“The fall in retail sales in October is a warning sign of a further loss of momentum in the economy as coronavirus cases pick up and restrictions are tightened across many parts of the country,” said CBI economist Ben Jones.
In equity markets, HSBC closed up 3.37% after saying it plans to move to a fee-based businesses model as it unveiled a less-than-expected 35% fall in third quarter profits.
Pre-tax profit for the three months to 30 September came in at $3.1bn, compared with a $2.07bn average of analysts' estimates compiled by the bank.
The FTSE 350 banks index was ahead 0.66%.
On the downside, oil giant BP reversed earlier gains to close down 2.13%, as it turned in a profit of $0.1bn on a replacement cost basis, despite a "significantly" lower result in its oil trading arm, following the prior quarter's $6.7bn loss.
Whitbread was 1.96% weaker after the Premier Inn owner revealed that it swung to a loss in the first half after its hotels were closed due to the coronavirus lockdown.
Contracts-for-difference platform Plus500 slid 6.22%, despite reporting a jump in third quarter revenue and earnings amid market volatility, and saying that results for the year are set to be in line with market expectations.
Traders pointed to the fact that while customer income during the quarter was the second highest quarterly level in the company’s history, it was down from the record peak levels achieved in the second quarter, with the gradual reduction from peak levels continuing into the fourth quarter.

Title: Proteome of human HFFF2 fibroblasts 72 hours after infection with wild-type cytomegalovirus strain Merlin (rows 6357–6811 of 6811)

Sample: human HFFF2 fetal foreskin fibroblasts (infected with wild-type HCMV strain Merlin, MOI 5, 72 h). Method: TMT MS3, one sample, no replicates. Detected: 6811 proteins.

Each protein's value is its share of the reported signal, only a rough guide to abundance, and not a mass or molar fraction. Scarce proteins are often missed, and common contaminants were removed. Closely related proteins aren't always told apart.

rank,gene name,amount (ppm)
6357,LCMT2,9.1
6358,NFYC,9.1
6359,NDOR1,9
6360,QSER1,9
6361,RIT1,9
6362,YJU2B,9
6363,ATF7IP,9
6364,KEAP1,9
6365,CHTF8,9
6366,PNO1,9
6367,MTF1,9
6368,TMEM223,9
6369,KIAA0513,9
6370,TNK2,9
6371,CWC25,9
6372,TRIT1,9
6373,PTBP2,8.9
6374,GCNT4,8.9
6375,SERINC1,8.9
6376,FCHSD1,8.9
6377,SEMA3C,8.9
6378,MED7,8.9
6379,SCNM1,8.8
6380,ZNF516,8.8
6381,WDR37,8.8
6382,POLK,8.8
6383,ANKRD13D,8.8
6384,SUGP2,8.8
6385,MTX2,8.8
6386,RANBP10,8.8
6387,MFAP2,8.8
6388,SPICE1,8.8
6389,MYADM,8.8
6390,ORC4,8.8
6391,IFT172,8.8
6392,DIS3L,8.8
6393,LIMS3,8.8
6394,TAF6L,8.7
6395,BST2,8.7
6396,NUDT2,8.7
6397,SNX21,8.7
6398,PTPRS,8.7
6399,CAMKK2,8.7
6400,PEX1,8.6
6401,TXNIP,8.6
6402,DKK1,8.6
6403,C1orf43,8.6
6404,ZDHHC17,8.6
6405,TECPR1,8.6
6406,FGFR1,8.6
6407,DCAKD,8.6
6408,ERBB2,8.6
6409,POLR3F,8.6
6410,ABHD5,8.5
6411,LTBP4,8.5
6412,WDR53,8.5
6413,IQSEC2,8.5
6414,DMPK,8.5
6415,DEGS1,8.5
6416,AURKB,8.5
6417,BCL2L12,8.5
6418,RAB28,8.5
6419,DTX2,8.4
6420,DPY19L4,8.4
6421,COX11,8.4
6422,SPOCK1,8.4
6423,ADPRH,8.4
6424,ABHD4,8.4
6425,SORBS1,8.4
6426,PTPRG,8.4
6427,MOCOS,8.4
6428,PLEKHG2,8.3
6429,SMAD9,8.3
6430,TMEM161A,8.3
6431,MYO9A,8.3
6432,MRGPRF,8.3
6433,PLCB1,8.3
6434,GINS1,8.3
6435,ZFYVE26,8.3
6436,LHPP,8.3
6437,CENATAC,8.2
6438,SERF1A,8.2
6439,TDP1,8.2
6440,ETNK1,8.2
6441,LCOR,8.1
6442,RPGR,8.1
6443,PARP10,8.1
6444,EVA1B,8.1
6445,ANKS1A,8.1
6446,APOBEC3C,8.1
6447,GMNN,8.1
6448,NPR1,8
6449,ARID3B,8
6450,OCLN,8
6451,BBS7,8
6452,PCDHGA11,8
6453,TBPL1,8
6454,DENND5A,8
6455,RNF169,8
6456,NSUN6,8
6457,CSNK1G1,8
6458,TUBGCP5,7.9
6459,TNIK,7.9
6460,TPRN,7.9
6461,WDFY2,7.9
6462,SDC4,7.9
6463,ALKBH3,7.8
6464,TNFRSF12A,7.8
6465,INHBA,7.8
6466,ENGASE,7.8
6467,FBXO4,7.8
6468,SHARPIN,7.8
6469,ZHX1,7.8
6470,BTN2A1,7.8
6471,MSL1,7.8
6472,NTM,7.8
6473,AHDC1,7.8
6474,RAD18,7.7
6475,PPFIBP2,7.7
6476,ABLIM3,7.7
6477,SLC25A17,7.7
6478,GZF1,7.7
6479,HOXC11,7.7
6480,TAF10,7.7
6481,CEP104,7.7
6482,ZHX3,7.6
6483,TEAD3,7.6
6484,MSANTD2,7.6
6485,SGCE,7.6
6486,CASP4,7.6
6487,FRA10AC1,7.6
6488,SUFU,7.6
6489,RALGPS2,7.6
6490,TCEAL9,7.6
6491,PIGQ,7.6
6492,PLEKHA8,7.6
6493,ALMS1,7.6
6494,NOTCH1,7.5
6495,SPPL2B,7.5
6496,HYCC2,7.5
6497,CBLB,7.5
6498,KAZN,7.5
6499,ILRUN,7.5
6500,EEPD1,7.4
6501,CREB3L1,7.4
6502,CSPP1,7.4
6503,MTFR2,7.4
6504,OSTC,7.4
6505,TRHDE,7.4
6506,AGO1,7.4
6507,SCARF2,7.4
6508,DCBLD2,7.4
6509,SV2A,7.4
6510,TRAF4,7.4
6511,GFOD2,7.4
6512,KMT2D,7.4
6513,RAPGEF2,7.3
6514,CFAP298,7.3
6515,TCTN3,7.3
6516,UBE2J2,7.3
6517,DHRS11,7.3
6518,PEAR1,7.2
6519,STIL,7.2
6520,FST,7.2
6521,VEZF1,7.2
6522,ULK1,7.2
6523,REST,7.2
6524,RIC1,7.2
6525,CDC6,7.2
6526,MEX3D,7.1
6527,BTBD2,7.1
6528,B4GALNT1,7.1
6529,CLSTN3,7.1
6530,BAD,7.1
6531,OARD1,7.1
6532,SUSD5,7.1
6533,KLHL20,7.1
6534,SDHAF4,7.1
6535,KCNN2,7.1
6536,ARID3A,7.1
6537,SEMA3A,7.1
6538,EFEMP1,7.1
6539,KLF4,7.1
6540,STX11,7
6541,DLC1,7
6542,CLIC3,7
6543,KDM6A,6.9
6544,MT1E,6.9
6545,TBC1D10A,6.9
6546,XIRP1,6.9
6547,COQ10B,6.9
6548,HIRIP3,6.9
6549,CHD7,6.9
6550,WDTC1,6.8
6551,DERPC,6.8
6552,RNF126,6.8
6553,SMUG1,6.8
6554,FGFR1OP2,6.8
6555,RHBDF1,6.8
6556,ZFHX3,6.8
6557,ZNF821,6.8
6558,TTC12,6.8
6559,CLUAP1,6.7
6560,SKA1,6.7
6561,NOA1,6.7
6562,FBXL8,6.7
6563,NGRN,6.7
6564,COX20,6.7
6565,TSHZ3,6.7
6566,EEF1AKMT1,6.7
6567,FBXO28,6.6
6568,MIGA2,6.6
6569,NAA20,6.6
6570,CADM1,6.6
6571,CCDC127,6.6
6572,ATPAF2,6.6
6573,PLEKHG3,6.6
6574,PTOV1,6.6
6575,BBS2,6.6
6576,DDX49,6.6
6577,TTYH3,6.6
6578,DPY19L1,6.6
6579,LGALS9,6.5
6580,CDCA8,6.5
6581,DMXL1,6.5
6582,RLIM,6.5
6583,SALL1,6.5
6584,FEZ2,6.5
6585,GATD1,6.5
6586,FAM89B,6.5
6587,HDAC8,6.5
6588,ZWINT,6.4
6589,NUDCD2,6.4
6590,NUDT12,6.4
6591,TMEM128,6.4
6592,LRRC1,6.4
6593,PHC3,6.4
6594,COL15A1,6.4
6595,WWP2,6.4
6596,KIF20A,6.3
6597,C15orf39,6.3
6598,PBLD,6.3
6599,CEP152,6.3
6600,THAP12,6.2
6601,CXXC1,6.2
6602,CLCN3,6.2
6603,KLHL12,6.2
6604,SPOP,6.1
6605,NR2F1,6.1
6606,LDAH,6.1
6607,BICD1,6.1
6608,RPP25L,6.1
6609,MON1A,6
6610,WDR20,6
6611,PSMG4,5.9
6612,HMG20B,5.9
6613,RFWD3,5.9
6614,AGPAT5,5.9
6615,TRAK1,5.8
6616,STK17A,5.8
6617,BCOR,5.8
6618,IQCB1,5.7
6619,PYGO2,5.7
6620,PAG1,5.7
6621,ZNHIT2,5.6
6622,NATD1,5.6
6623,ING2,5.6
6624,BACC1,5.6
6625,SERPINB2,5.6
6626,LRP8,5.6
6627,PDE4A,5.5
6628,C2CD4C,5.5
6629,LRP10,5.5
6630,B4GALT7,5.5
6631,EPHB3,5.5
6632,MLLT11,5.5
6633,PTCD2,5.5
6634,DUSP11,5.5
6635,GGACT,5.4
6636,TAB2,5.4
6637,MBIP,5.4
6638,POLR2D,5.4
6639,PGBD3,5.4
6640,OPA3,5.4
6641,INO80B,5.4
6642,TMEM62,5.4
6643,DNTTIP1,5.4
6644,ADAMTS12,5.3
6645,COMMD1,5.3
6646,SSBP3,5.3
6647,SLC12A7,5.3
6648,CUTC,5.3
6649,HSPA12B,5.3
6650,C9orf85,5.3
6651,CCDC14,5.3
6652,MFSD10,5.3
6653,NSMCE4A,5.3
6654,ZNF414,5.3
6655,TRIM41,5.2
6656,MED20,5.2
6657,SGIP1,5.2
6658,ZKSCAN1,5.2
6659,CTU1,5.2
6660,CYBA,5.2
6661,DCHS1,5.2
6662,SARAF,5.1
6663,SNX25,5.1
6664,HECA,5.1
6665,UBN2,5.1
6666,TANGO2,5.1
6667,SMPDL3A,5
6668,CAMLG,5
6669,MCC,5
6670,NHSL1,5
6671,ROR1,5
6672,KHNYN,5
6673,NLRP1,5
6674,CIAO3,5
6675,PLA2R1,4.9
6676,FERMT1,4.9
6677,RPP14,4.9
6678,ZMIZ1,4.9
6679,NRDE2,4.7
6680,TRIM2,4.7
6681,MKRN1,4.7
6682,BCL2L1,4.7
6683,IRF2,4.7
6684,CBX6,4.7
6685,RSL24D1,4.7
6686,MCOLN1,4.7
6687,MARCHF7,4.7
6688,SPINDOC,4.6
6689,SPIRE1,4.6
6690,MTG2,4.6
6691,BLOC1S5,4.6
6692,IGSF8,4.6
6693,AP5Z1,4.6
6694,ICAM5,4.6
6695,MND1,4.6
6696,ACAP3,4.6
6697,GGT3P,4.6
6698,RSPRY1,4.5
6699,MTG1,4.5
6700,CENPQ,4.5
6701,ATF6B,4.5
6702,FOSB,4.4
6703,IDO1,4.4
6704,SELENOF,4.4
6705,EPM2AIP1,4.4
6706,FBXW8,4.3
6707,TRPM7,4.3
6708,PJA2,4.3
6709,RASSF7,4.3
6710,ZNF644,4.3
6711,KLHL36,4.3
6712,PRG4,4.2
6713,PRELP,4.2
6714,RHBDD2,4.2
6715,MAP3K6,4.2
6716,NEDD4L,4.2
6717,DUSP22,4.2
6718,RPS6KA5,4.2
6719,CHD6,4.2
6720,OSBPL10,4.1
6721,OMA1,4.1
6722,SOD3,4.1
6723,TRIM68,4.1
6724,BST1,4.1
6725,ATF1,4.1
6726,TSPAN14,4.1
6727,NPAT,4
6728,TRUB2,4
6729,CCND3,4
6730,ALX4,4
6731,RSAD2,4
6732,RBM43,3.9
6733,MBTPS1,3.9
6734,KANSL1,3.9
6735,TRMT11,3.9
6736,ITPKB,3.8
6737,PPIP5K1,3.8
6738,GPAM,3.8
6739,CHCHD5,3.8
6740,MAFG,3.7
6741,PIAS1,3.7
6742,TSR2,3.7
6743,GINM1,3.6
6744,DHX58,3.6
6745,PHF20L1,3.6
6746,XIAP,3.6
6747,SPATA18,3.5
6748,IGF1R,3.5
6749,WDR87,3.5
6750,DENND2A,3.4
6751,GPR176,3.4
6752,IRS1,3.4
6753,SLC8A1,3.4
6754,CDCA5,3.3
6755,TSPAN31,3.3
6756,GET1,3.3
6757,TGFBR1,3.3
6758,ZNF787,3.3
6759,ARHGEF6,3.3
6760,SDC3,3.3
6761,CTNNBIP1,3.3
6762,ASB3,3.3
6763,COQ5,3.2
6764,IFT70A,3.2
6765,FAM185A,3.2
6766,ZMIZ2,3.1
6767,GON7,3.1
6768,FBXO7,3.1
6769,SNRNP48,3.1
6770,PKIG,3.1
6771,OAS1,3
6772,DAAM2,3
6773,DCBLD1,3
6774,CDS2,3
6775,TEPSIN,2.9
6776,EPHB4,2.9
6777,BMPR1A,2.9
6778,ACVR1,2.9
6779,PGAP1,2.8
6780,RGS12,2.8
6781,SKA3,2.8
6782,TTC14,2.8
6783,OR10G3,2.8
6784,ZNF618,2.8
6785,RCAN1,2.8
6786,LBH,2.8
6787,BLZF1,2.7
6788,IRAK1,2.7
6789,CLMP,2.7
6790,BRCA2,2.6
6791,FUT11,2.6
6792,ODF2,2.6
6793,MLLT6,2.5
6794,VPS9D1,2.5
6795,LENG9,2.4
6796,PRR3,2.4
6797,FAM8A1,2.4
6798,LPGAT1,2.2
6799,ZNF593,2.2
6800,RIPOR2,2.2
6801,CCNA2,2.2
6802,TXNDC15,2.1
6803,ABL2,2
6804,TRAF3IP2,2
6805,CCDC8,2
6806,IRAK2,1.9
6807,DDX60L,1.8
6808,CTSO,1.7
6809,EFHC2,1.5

FTSE 100 - Risers
HSBC Holdings (HSBA) 330.10p 3.37%
Ocado Group (OCDO) 2,321.00p 2.70%
DCC (DCC) 5,124.00p 2.07%
Hikma Pharmaceuticals (HIK) 2,602.00p 1.84%
Croda International (CRDA) 6,354.00p 1.76%
Fresnillo (FRES) 1,236.00p 1.48%
London Stock Exchange Group (LSE) 8,542.00p 1.42%
Pennon Group (PNN) 1,045.50p 1.41%
Antofagasta (ANTO) 1,035.50p 1.32%
GlaxoSmithKline (GSK) 1,361.00p 1.20%
FTSE 100 - Fallers
M&G (MNG) 154.75p -6.92%
Prudential (PRU) 1,000.50p -5.21%
Legal & General Group (LGEN) 185.65p -5.09%
Persimmon (PSN) 2,389.00p -5.01%
WPP (WPP) 627.20p -4.77%
Barratt Developments (BDEV) 502.60p -4.45%
Land Securities Group (LAND) 526.20p -4.38%
International Consolidated Airlines Group SA (CDI) (IAG) 96.36p -4.31%
Taylor Wimpey (TW.) 110.60p -4.28%
Smiths Group (SMIN) 1,378.50p -3.60%
FTSE 250 - Risers
Aston Martin Lagonda Global Holdings (AML) 54.50p 4.51%
Domino's Pizza Group (DOM) 341.00p 3.46%
888 Holdings (888) 266.00p 3.10%
Virgin Money UK (VMUK) 95.52p 2.95%
Gamesys Group (GYS) 1,148.00p 2.87%
PureTech Health (PRTC) 252.00p 2.44%
Vectura Group (VEC) 107.40p 2.09%
Pets at Home Group (PETS) 394.80p 2.02%
Helios Towers (HTWS) 168.40p 1.94%
Indivior (INDV) 107.00p 1.90%
FTSE 250 - Fallers
Plus500 Ltd (DI) (PLUS) 1,482.00p -8.57%
AO World (AO.) 343.50p -6.78%
Ascential (ASCL) 295.60p -6.40%
Bellway (BWY) 2,317.00p -6.31%
RHI Magnesita N.V. (DI) (RHIM) 2,610.00p -6.12%
Redrow (RDW) 433.20p -5.99%
CMC Markets (CMCX) 317.00p -5.93%
Polypipe Group (PLP) 462.00p -5.91%
Babcock International Group (BAB) 232.40p -5.80%
Energean (ENOG) 526.40p -5.63%